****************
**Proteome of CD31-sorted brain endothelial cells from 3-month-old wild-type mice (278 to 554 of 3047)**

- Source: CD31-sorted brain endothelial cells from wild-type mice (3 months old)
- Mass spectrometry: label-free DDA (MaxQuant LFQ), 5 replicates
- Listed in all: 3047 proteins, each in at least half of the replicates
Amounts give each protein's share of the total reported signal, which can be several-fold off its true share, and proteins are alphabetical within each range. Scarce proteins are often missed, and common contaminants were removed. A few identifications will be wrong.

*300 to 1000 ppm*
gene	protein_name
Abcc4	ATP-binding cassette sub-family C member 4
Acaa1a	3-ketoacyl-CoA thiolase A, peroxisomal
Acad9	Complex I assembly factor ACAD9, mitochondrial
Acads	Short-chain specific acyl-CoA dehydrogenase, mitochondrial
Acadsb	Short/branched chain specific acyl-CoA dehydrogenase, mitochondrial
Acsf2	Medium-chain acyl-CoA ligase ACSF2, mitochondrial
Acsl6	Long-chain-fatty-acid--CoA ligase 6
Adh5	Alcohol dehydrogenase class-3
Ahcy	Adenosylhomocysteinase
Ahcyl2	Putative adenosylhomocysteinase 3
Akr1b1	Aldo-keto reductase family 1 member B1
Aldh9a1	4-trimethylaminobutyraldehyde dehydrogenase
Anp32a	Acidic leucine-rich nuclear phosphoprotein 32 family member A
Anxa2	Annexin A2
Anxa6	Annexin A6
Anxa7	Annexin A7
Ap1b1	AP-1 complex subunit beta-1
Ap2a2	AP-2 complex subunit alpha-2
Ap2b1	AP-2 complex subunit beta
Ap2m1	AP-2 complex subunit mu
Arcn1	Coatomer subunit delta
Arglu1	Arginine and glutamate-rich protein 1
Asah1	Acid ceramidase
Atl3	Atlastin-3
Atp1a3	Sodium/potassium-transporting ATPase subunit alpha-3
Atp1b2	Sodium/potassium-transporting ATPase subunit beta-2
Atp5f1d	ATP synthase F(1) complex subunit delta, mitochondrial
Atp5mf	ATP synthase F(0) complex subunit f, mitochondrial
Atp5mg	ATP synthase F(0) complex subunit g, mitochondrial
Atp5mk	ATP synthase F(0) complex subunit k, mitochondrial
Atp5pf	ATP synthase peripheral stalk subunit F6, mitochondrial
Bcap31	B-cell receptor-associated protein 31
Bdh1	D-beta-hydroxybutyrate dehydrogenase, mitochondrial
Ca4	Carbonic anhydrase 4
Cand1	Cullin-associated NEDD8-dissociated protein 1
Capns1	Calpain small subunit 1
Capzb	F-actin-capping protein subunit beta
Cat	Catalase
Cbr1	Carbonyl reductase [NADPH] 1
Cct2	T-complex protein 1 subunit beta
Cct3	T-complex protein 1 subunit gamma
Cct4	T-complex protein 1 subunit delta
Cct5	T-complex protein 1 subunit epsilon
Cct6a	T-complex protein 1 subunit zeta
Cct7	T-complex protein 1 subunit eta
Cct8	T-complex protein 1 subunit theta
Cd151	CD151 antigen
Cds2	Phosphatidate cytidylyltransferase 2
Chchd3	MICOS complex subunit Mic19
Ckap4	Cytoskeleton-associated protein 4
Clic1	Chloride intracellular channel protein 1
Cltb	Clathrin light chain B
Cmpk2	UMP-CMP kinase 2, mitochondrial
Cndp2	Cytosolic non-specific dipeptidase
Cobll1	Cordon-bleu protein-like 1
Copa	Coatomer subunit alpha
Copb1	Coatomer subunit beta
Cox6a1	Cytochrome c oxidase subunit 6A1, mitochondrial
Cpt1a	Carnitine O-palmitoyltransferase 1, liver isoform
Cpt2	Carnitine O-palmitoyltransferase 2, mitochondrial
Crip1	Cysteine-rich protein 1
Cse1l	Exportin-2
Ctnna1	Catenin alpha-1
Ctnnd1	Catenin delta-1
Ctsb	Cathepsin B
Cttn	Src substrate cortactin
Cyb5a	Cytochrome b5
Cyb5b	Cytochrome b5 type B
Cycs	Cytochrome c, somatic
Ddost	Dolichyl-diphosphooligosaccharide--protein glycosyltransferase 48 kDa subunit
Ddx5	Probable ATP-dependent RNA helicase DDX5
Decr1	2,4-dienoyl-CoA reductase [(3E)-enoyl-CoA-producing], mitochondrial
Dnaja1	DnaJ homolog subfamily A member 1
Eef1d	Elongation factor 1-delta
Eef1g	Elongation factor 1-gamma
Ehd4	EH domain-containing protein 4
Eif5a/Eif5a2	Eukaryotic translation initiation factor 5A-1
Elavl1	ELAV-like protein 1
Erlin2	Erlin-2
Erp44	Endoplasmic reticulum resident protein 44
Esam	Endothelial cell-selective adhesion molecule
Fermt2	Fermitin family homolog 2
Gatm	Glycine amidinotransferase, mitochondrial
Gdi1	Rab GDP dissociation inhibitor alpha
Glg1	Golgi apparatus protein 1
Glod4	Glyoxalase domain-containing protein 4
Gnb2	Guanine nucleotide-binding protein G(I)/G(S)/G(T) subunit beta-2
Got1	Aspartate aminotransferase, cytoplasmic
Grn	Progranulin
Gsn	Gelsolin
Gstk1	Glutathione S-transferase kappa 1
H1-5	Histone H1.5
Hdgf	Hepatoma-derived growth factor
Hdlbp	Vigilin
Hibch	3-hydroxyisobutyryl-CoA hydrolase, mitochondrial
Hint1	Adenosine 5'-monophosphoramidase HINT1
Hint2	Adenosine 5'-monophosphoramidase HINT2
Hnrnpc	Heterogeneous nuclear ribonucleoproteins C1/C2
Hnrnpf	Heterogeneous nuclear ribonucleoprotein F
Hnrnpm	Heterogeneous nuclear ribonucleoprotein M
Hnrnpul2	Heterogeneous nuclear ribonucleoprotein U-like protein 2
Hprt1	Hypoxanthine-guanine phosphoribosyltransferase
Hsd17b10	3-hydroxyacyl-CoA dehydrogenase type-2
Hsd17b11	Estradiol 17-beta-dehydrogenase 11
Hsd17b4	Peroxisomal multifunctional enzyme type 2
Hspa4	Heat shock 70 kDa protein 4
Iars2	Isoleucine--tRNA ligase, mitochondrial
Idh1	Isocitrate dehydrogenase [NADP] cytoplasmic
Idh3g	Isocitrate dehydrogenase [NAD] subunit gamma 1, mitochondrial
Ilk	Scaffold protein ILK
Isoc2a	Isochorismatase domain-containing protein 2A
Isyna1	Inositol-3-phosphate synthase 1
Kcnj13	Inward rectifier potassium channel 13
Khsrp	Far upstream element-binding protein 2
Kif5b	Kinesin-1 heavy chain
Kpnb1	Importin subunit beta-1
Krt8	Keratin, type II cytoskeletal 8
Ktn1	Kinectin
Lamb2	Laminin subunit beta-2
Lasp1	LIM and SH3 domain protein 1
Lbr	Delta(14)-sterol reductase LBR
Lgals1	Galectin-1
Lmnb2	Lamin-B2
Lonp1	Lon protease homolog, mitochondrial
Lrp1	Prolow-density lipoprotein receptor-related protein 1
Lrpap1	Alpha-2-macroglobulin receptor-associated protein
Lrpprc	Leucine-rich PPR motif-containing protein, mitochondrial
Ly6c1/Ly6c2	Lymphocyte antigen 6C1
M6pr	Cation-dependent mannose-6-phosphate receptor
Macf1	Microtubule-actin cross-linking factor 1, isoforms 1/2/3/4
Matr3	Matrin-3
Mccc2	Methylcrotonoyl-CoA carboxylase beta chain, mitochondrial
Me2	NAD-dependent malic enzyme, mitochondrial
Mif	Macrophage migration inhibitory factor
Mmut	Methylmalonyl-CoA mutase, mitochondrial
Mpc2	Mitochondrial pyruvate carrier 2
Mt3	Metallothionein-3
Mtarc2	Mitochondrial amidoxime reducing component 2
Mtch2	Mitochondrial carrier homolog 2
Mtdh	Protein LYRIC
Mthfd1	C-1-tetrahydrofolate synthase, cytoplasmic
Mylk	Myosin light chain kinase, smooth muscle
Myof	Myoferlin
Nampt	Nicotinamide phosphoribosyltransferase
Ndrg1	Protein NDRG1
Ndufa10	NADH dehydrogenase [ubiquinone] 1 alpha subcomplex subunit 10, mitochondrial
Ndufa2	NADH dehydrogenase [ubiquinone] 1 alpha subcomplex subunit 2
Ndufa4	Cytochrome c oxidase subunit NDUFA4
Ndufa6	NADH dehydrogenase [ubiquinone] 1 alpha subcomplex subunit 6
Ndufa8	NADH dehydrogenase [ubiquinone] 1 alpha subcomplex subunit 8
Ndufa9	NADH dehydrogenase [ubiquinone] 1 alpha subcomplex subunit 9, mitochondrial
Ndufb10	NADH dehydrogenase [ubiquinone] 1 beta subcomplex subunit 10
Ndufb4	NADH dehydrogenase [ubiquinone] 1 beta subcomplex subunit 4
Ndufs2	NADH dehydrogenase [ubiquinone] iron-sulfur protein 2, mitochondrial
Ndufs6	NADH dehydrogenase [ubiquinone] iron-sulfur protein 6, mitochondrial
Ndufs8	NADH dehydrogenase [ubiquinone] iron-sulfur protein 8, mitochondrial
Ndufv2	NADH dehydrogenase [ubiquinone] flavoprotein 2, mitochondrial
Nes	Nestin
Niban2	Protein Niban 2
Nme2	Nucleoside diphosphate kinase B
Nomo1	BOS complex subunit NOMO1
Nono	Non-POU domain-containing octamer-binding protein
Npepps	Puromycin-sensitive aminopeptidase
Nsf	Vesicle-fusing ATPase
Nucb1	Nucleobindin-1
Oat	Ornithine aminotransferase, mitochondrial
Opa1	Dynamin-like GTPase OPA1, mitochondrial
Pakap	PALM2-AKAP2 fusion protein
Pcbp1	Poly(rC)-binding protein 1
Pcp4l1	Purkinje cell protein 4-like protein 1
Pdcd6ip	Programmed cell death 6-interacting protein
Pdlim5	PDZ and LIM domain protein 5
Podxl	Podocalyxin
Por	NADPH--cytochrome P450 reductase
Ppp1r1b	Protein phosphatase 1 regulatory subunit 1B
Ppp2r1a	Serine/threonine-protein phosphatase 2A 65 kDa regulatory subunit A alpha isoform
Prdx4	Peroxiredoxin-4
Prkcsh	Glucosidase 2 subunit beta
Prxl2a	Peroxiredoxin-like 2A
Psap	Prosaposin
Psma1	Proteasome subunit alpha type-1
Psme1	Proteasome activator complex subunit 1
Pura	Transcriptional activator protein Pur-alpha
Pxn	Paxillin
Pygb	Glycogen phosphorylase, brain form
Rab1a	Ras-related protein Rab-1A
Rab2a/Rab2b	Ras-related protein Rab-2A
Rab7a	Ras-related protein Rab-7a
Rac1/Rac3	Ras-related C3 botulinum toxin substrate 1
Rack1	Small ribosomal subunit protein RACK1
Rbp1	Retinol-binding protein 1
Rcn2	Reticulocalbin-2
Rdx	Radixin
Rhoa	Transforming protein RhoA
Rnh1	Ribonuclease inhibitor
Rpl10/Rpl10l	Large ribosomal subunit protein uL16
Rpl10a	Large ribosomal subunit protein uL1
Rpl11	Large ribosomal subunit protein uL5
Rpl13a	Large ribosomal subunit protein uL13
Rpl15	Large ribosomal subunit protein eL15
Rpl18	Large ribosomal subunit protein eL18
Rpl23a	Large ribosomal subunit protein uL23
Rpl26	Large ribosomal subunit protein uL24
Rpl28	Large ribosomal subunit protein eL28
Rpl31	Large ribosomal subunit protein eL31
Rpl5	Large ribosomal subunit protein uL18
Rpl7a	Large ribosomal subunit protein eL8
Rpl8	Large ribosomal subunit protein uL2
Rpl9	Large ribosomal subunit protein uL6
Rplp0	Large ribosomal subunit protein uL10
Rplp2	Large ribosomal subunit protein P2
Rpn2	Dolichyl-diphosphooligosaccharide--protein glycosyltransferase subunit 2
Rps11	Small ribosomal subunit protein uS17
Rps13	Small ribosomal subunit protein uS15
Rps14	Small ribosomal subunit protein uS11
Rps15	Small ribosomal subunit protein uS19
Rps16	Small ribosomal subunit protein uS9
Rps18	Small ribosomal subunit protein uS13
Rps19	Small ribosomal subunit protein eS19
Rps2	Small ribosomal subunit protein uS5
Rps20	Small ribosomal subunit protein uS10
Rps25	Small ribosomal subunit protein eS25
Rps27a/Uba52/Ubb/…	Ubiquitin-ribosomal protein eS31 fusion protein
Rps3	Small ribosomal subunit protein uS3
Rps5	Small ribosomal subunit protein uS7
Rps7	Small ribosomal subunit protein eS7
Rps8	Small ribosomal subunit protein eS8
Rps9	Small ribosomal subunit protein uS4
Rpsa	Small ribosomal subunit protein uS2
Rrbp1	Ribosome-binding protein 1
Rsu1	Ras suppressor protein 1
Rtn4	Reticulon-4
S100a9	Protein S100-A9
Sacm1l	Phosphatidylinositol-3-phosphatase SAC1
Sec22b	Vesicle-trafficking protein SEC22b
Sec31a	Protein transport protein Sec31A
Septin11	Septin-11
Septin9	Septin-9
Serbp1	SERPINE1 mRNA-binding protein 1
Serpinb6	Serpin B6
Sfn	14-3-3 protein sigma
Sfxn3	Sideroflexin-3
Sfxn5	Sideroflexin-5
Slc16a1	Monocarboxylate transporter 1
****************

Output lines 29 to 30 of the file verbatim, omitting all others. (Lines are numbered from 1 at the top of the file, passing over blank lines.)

Arglu1	Arginine and glutamate-rich protein 1
Asah1	Acid ceramidase